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Mosque from Early Islam Discovered in Saudi Arabia - ASHARQ AL-AWSAT English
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Mosque from Early Islam Discovered in Saudi Arabia

Riyadh-Antiquities found in Al-Kharj in Saudi Arabia highlight an important civilization back to the Stone Age. Therefore, the joint French-Saudi mission for archeological exploration maintains its works in a number of governorates mainly Al-Yamamah site to reveal the history of the region and the old civilizations that settled in it.

The mission that has 18 members of Saudi and French scientists and experts in archeological excavation has discovered at the Yamamah site in Kharj many architectural antiquities of a huge mosque that existed in the early Islamic era in between first and fifth centuries hegira. The mosque was composed of three roofed halls, two mihrabs, and open body hall. There are indicators that it may be the third biggest mosque in the Arabian Peninsula after the two holy mosques.

The survey made by the mission also comprised Bana settlement in addition to five other Islamic sites distributed on many areas lining between Riyadh and al-Dawasir valley.

The Old Stone Age
Results of exploration process have shown many sites that refer to the Old Stone Age for the first time in this region. Fractions of old pottery and glassy utensils were also discovered.

These utensils are likely to be from the Abbasside era and may have been used in the last phase before Islam and till the fifth century hegira.

Researchers found antiquities that refer to early Islam like pottery utensils and a bunch of bracelets made of glass paste.

At Ain al-Delai site in the western side of Kharj, archeologists have found 5,000-year-old traces of human settlement that may refer to the first millennium B.C., in addition to a 56-centimeter-long silver sword.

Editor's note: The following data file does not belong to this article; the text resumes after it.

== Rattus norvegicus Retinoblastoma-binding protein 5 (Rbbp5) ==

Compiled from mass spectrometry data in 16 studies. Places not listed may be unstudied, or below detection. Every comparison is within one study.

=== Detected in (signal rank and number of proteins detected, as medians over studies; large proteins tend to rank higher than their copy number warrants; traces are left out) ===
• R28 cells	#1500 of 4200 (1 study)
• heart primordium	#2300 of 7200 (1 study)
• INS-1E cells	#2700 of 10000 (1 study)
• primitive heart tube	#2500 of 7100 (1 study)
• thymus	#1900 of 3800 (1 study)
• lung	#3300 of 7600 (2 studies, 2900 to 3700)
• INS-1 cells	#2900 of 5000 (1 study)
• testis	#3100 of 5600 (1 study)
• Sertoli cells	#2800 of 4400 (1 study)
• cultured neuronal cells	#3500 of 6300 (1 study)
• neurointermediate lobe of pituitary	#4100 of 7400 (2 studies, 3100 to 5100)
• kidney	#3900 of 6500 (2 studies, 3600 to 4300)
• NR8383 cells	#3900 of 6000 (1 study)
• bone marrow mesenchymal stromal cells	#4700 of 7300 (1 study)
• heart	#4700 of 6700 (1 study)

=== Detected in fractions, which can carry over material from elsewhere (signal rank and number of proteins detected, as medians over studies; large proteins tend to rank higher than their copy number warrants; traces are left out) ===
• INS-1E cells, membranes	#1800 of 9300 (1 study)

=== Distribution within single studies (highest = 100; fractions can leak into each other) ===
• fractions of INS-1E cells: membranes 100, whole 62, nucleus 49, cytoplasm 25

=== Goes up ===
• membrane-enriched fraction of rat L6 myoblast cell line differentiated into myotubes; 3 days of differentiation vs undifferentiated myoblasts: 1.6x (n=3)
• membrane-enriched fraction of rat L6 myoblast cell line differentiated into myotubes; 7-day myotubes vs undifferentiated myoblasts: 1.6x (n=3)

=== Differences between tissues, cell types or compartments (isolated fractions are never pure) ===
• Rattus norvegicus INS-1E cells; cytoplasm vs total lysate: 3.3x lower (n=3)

The mission also discovered a number of old farms and architectural establishments that go back to the fifth century hegira.

Mawan Mountain and Ain Farzan
The mission of archeologists moved to the mountains surrounding Kharj to implement a filed survey for sites from the Stone Age. The area included Mawan Valley and Ain Farzan, where they discovered sites that refer to the old Stone Age.

The mission will continue its work this year looking for sites from the Bronze Age in Ain Al-Delai region to complete the work that begun in 2013, along with the excavation process in the newly discovered mosque.

The Saudi-French mission is working according to the agreement inked between the Saudi Commission for Tourism and National Heritage and the French authorities in September 2011.

His Royal Highness Prince Faisal bin Bandar bin Abdul Aziz, the chairman of the Saudi authority, recently met with the Saudi-French team which is carrying out the archeological excavation work at the Yamamah historical site in Kharj. His Highness praised the efforts of the mission aiming at offering the Saudi people the opportunity to learn more about their country’s heritage and the old civilizations that settled in it before them.

Dr. Abdulaziz al-Ghazi, archeology professor at King Saud’s University and head of the Saudi team in the mission, considered that this mission is the first-of-its-kind in the country and that its work will continue over the next five years, which will pave way to the discovery of more sites.

Asharq Al-Awsat

Asharq Al-Awsat

Asharq Al-Awsat is the world’s premier pan-Arab daily newspaper, printed simultaneously each day on four continents in 14 cities. Launched in London in 1978, Asharq Al-Awsat has established itself as the decisive publication on pan-Arab and international affairs, offering its readers in-depth analysis and exclusive editorials, as well as the most comprehensive coverage of the entire Arab world.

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